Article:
Cricket: Steve Smith has pulled off one of the greatest
AUSTRALIA delivered another brutal sucker punch to the reputation of Virat Kohli, but India still managed to surge back into the reckoning without their skipper to turn the second Test on its head in Bangalore.
India started the day facing a big first innings deficit, but finished it an ominous 126 runs ahead as the resurgent hosts made Australia pay for their first below par sessions of the series.
The gripping match still hangs on a knife’s edge, but on an unpredictable pitch Australia has plenty of work to do, needing to break the match-turning 93 run partnership between Cheteshwar Pujara and Ajinkya Rahane and take six more wickets, before bracing for a fourth innings run-chase of epic proportions.
Tensions flared again on day three, with Steve O’Keefe warned for spraying Pujara (79 not out) – who Australia dropped on 3 – while Kohli once again lost his rag and made yet another DRS blunder attempting to save his own skin.
SUPERMAN: Super Steve’s classic catch
In the most controversial moment of the series so far, Australian paceman Josh Hazlewood trapped Kohli lbw for 15, sparking dramatic scenes as the Indian skipper fumed with rage, convinced he had hit the ball first and had been badly dudded by umpire Nigel Llong, who put his finger straight up.
Kohli had no hesitation in sending the decision straight upstairs, shocked he had been given out on field – particularly after Hazlewood appeared to give up on his appeal halfway through.
However, DRS replays were inconclusive and protocol states the third umpire had no choice but to stick with the on-field decision – with no evidence to suggest Llong hadn’t been 100 per cent spot on.
“I think initially I just heard a bit of wood so I pulled out of the appeal but the guys behind the wicket and square of the wicket were pretty confident,” said Hazlewood.
“Obviously it got given out. I think after looking at the reviews you could see it just touching that pad before the bat so you had to stick with the on-field call.
“He was obviously pretty confident he got some bat on it, reviewing it straight away. As we saw, it pretty tight.
“I think his temperature rose a little bit but you had to stick with the on field call pretty sure.”
Cricket:Virat Kohli’s LBW woes continue.
It could have been the moment that won Australia the Border-Gavaskar trophy as India went three wickets down and only 25 runs in front.
But despite Hazlewood (3-57) smashing through Ravi Jadeja’s defences for his third wicket, a super partnership between Pujara and Rahane unbeaten on 40 gave India all the running by stumps at 4-213 from 72 overs.
In the final session, India smashed 91 runs without loss.
History says Australia should still be confident of their chances, with India winning only three times when giving up a first innings deficit in excess of 87.
There have only ever been four successful fourth innings chases in Bangalore, but they all sit within the ball park of what Australia are facing on day four, with 262 by India against New Zealand in 2012 and 151 by India against the Black Caps in 1995 the range of biggest to smallest.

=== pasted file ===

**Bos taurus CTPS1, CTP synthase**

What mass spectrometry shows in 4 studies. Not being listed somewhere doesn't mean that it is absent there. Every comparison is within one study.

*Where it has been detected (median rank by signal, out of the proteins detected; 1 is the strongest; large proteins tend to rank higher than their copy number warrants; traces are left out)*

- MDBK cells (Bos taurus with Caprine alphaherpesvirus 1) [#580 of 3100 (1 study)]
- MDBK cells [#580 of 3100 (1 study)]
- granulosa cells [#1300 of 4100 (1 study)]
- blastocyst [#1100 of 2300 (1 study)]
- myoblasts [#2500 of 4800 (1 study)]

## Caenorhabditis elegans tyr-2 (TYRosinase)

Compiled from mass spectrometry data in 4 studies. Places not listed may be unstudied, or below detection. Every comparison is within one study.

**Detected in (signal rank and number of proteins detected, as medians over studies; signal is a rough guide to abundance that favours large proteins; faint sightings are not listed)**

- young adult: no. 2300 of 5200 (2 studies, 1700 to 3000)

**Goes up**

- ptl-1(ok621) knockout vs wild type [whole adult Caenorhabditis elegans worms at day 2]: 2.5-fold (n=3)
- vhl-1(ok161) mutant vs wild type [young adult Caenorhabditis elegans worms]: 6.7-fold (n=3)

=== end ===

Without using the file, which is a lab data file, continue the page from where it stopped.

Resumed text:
“I think it feels pretty level at the moment,” said Hazlewood, who admitted Australia’s fast bowlers were off the mark.
“I think the quicks were still too wide. I think with the ball shooting through with that up and down bounce we needed to be a bit straighter.
“They obviously fought back really well in that last session. It’s a credit to the two guys out there batting now, they stuck to their plans and fought hard and scratched away for quite a good amount of runs. I think it’s pretty level.”
Australia’s day didn’t start well when they lost their final four wickets for seven to give them a first-innings lead of 87, which quickly evaporated when Mitchell Starc (0-45) and Hazlewood missed their mark and India raced to 0-38 at lunch off just 10 overs.
Australia struggled to bowl maidens throughout a frustrating day, Nathan Lyon going for 0-69, and therefore they were unable to build the pressure that’s instigated some crippling Indian collapses this series.
Pujara was dropped by captain Steve Smith for 3 – a tough chance, but one Australia may live to regret.
The No.3 then went on to play an inspiring role, getting under the skin of the Australians, as O’Keefe was warned for a heated verbal attack when Smith held a spectacular catch to remove another danger man Lokesh Rahul for 51.
Cricket: Cheteshwar Pujara is dropped twice early on in his innnings.
Kohli was forced to depart for his fourth low score from as many innings this series, and walking off the field he mouthed his frustration all the way to the fence, also waving his bat in front of him animatedly, as if to indicate he had clearly hit the ball moments before it squeezed his front pad.
In the end, it was yet another botched referral from the Indian skipper this series in a saga that’s become a comedy of errors for the under-pressure star.
With tempers simmering between the two sides, Australia exploded in jubilation when it became clear Kohli was to be given his marching orders.
Originally published as Aussie bowlers blunt King Kohli’s aura